Cassie Donlen, lampworking, beads, jewelry, lampwork beads, glass, glass beadle, glassbeadle, glass beads

Pictures are worth a thousand words...
Hmmm, if you asked my husband you'd get a rather humorous story on how I got started in lampworking and jewelry. He equates it something related mildly to ADD (attention deficit disorder). Although, if you saw how him and his buddies behave every time they get involved in something, you'd find that ADD more likely means: Accessory Acquisition Disorder, (buy a jet ski, gotta have that racing helmet, oh yea, and those cool gloves, a racing wet suit and wet boots, might as well add a performance impeller, and that custom pipe and box, Big Shot carbs, need to have the engine bored... and I Can't Ride without an ocean ride plate of course, on and on...)

Anyway, after finishing college I entered the world of pharmacuetical sales. During that time I took up working with stained glass and did windows, doors, entry ways, etc...Usually right in the middle of the family room. Eventually getting married and beginning to have kids, I decided that I couldn't leave stuff like glass, soldering irons, and cutters laying around, so I started in wedding photography. Yeah, a logical leap eh? From there I went to knitting funky hats, scarves, etc, then on to furniture upholstery. This was followed by custom metal framing, and then scrapbooking, which was followed by stenciling...really large scale stuff like scenaries. Stenciling was fun and I began to teach classes locally. It was only reasonable that I should eventually take a lampworking class, No?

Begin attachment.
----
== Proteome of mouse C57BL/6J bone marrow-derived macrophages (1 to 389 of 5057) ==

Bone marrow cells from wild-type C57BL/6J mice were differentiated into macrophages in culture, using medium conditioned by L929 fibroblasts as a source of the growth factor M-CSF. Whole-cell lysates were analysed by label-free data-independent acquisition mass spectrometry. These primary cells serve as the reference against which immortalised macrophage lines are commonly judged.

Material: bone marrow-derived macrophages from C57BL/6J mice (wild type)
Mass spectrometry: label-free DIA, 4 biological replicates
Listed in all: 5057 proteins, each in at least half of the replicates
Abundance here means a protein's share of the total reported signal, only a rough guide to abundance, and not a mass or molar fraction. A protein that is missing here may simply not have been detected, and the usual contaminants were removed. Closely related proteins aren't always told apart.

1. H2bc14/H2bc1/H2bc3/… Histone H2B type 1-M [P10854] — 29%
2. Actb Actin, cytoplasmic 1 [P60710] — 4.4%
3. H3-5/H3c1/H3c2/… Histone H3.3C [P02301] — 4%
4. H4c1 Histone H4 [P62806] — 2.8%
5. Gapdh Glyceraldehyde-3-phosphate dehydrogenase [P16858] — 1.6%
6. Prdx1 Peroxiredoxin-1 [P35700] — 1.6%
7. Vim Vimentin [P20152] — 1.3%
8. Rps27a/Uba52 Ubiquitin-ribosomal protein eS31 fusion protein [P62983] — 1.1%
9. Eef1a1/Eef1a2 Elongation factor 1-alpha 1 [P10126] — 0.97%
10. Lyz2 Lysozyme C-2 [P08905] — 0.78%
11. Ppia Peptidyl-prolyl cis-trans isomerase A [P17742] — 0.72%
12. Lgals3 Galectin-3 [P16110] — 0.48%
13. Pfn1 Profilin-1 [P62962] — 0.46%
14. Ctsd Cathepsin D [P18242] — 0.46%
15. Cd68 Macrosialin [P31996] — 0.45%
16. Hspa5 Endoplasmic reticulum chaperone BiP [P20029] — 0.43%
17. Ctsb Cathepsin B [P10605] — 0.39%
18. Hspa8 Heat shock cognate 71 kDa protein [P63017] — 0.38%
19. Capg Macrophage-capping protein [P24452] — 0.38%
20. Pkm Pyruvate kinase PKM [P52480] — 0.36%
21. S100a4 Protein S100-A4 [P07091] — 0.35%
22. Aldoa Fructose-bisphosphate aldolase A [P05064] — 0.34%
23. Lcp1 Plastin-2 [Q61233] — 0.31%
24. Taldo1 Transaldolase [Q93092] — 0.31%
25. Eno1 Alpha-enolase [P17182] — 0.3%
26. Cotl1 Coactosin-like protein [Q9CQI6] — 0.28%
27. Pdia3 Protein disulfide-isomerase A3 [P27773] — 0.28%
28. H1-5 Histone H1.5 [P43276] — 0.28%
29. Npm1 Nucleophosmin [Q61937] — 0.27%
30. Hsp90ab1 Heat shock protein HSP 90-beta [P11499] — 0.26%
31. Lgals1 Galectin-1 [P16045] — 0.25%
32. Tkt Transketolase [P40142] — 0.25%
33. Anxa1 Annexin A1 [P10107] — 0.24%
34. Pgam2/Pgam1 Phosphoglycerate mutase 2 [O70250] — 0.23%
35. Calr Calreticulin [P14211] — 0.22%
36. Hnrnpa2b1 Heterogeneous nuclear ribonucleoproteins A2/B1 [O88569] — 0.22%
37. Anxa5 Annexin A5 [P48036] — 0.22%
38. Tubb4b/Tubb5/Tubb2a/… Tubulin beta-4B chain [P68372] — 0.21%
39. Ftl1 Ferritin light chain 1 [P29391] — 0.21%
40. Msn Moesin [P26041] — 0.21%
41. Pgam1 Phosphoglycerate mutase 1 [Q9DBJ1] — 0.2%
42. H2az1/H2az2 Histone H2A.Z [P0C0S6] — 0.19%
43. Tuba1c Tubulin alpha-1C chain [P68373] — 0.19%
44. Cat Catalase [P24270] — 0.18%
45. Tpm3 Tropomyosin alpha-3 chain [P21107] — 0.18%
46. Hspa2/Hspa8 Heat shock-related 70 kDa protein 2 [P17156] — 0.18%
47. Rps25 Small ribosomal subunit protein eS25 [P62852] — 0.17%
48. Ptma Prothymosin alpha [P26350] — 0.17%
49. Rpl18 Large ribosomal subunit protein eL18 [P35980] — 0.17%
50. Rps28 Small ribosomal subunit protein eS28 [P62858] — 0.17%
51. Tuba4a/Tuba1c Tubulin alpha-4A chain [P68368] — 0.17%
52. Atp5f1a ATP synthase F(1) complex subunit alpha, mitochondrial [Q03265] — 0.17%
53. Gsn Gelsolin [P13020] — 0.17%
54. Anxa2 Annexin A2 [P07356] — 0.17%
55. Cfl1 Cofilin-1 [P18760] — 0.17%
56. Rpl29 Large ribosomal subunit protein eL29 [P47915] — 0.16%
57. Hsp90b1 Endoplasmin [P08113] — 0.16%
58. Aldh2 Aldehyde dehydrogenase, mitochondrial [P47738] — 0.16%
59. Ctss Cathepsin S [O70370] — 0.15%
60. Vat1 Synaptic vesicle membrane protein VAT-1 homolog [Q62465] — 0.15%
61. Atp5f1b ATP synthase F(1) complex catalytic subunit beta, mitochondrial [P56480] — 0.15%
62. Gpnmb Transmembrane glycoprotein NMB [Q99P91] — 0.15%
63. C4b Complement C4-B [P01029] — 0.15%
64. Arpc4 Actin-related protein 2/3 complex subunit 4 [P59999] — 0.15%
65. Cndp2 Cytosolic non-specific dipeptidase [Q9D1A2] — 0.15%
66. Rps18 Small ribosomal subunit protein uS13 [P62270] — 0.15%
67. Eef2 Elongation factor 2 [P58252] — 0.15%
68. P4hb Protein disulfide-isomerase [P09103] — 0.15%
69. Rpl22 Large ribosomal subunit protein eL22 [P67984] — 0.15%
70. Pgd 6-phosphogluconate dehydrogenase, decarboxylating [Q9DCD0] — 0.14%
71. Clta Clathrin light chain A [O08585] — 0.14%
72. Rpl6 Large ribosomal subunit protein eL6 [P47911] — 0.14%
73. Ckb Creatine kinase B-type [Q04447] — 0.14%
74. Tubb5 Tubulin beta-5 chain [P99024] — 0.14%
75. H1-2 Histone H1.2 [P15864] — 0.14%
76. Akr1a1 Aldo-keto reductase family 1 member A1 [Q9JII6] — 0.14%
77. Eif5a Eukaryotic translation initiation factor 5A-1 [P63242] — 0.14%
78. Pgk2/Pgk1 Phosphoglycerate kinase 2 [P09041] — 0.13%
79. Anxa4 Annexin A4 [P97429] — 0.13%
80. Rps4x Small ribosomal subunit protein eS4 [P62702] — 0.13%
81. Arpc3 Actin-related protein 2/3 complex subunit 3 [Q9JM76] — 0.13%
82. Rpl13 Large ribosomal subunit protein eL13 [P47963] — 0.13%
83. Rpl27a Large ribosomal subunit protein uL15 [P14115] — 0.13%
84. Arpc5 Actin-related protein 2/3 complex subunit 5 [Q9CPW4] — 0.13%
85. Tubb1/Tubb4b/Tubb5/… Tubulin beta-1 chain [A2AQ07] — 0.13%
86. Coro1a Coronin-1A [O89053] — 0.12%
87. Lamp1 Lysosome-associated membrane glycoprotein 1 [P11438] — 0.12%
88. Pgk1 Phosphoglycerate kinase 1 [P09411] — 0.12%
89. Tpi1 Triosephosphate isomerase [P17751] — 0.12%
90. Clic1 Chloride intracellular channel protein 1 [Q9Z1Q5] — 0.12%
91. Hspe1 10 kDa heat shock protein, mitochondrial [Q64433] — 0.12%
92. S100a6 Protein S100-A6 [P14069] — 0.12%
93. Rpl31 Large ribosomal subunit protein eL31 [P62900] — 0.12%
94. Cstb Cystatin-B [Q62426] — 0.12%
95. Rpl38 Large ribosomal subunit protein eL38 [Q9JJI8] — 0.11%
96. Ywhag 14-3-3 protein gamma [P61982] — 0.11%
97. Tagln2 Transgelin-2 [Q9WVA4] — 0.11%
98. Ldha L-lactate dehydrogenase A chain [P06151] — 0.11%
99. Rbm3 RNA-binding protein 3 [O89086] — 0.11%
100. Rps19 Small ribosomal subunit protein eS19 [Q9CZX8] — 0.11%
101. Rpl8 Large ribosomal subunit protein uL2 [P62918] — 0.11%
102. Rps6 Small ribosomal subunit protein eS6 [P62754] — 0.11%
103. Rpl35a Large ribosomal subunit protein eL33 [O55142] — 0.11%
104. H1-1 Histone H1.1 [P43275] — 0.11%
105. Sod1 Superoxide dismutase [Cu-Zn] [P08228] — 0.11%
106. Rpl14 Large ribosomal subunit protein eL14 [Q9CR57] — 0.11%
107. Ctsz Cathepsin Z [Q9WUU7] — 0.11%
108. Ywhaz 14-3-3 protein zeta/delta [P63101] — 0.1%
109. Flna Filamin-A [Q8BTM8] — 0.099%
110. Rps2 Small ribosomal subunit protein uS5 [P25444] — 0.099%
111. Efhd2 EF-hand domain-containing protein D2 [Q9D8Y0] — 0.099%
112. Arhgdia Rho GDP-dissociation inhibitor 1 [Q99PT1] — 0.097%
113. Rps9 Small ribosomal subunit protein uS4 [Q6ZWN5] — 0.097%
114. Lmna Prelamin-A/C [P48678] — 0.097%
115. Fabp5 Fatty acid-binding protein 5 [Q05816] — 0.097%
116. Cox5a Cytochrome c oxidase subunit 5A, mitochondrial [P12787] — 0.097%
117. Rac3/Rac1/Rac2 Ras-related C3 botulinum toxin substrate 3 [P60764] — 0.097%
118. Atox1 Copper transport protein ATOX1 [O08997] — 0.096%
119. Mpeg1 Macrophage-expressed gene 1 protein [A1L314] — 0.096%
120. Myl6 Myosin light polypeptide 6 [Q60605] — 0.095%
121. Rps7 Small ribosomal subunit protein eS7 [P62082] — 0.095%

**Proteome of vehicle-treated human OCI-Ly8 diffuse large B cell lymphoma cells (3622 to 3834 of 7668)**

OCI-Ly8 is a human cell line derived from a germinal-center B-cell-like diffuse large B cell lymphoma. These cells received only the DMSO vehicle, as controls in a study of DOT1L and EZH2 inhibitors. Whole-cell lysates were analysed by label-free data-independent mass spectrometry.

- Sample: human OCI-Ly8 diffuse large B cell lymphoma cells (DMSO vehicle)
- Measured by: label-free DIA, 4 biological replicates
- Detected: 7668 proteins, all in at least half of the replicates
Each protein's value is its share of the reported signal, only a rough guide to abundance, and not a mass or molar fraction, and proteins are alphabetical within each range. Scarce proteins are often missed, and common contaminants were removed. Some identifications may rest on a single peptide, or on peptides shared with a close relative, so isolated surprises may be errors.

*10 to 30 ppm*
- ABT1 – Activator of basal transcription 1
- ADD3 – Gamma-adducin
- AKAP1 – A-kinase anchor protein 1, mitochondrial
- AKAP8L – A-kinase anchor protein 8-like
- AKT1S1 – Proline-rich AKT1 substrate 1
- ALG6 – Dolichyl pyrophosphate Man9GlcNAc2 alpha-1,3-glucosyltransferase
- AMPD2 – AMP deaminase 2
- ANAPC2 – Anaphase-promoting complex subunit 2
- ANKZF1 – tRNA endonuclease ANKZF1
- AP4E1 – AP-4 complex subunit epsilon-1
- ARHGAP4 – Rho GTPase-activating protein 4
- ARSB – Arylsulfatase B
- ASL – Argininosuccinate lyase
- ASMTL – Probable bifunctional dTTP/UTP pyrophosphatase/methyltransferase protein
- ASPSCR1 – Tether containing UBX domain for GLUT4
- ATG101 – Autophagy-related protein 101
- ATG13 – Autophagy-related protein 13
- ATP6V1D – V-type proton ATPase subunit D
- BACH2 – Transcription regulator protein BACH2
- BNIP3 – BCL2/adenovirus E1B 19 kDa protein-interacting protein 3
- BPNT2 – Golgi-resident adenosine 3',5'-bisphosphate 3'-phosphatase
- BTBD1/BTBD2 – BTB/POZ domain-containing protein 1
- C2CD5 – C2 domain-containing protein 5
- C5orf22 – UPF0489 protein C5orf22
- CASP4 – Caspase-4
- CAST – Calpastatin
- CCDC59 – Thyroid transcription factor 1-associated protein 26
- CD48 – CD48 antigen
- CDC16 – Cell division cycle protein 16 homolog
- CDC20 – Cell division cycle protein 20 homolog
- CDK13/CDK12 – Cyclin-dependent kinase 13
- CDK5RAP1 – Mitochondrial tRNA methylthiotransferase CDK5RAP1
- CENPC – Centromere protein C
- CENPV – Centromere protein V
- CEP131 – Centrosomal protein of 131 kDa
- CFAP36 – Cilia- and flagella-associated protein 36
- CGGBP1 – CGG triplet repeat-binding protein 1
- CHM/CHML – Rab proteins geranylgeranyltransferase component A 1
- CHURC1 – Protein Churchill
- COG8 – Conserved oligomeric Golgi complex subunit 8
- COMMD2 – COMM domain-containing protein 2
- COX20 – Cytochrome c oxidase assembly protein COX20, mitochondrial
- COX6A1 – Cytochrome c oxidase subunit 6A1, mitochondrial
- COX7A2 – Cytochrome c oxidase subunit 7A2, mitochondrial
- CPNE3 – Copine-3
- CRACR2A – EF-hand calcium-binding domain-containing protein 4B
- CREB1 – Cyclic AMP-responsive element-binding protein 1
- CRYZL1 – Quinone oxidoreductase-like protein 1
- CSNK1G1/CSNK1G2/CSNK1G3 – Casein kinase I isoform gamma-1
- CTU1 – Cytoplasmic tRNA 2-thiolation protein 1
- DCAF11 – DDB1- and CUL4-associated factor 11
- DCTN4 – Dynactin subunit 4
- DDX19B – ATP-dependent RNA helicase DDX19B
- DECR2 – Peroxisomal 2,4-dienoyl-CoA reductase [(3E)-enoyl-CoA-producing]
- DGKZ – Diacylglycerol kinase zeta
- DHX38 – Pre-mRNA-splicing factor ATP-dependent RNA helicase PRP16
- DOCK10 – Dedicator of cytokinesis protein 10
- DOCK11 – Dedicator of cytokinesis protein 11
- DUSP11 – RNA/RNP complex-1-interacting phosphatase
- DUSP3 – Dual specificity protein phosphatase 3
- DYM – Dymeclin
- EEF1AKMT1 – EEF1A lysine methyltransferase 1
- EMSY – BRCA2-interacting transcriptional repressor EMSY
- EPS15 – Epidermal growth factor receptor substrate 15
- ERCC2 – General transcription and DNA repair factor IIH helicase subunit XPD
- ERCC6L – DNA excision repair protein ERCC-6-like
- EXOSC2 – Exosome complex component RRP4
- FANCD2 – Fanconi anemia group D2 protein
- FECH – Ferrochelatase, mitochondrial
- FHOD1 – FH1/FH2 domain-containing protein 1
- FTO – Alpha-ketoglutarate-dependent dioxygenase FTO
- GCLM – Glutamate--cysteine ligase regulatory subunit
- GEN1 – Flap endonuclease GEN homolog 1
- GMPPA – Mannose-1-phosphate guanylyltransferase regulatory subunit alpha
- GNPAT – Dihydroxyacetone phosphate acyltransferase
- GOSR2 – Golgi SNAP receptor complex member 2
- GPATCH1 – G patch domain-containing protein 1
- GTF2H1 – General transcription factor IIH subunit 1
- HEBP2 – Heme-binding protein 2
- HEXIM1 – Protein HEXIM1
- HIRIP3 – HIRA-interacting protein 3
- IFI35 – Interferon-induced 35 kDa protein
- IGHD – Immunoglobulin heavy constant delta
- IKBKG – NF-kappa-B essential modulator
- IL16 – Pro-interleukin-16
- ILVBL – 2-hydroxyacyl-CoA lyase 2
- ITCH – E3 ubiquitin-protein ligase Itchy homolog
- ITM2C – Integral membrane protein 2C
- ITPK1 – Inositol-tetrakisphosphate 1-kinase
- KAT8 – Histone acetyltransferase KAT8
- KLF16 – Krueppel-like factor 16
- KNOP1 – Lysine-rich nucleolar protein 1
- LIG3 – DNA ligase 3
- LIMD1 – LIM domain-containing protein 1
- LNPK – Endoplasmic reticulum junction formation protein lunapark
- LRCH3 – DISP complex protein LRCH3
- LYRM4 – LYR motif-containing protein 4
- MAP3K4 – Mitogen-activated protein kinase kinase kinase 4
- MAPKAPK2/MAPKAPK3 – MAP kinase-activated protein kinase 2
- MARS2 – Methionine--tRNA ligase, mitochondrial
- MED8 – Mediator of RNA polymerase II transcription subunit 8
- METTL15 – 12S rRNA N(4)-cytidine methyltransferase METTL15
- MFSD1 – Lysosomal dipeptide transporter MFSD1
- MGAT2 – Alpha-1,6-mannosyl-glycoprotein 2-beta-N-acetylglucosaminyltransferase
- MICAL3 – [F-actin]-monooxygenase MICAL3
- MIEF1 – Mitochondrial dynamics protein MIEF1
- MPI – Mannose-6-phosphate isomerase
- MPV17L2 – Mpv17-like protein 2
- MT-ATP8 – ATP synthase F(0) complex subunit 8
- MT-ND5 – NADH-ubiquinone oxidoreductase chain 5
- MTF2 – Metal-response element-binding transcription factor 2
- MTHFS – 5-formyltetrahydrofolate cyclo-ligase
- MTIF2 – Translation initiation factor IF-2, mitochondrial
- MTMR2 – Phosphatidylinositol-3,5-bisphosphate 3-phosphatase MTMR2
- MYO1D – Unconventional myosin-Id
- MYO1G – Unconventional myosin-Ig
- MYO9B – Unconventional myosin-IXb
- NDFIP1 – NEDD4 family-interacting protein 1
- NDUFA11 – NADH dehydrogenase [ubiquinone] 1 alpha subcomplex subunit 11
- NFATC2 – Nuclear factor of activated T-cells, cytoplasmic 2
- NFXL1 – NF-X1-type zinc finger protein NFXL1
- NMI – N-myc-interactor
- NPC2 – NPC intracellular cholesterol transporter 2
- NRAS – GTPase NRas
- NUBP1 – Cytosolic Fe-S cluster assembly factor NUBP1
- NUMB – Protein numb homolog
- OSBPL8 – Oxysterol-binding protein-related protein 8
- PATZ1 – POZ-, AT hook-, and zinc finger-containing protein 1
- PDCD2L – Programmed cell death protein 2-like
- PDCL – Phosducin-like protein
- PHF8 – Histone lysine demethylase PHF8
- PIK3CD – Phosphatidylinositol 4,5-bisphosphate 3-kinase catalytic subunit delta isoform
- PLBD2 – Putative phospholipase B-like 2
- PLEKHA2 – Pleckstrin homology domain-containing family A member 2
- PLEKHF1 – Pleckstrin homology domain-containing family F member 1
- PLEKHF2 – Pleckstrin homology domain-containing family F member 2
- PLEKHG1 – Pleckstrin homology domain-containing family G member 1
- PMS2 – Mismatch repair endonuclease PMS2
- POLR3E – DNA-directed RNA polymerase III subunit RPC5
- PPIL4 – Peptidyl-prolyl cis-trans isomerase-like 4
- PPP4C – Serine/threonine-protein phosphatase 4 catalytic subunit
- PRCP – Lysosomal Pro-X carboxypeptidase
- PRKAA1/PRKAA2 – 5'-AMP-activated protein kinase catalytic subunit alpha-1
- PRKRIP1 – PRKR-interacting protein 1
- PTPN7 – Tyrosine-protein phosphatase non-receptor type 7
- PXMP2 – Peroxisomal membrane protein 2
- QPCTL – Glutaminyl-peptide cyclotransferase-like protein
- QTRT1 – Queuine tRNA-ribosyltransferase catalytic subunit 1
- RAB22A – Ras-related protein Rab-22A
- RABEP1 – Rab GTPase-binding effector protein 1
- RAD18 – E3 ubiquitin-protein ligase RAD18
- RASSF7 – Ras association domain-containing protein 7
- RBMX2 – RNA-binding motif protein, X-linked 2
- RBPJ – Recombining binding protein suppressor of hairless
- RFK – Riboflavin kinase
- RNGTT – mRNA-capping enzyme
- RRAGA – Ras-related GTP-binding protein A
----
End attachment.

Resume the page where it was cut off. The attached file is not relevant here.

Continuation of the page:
My sole motivation was seeing a lampwork bead ring that a friend of a friend had at a party one night. I loved it, I wanted it. When I asked her how much she paid for it I was like "No Way! My husband won't let me blow that much for a bead ring!" So I decided to learn to do lampworking and make my own bead. (He should have let me buy the ring, it would have been way cheaper in the long run : ). And thus, I found my passion. (meaning: I stuck with it.) I loved it so much that my first torch set up was a hot head used with canisters, set up on a folding card table in our garage. There was no heat or air conditioning, no kiln, no annealing. Just cracked beads, practice, and more practice, and....during the summer heat I would work with the crickets, spiders, mosquitos, and trash cans. Lovely. (I was pregnant and thought I had to have the garage door open for fresh air.) During the winter it was simply freezing. I would wear three layers of cloths and plug in a wimpy little fan heater thing to blow on my feet. After I proved to husband that I wasn't going to quit this time and move on to the next interest, he decided to build me a work studio, properly vented and wired. That's when things really started to take off and a number of years later...here we are.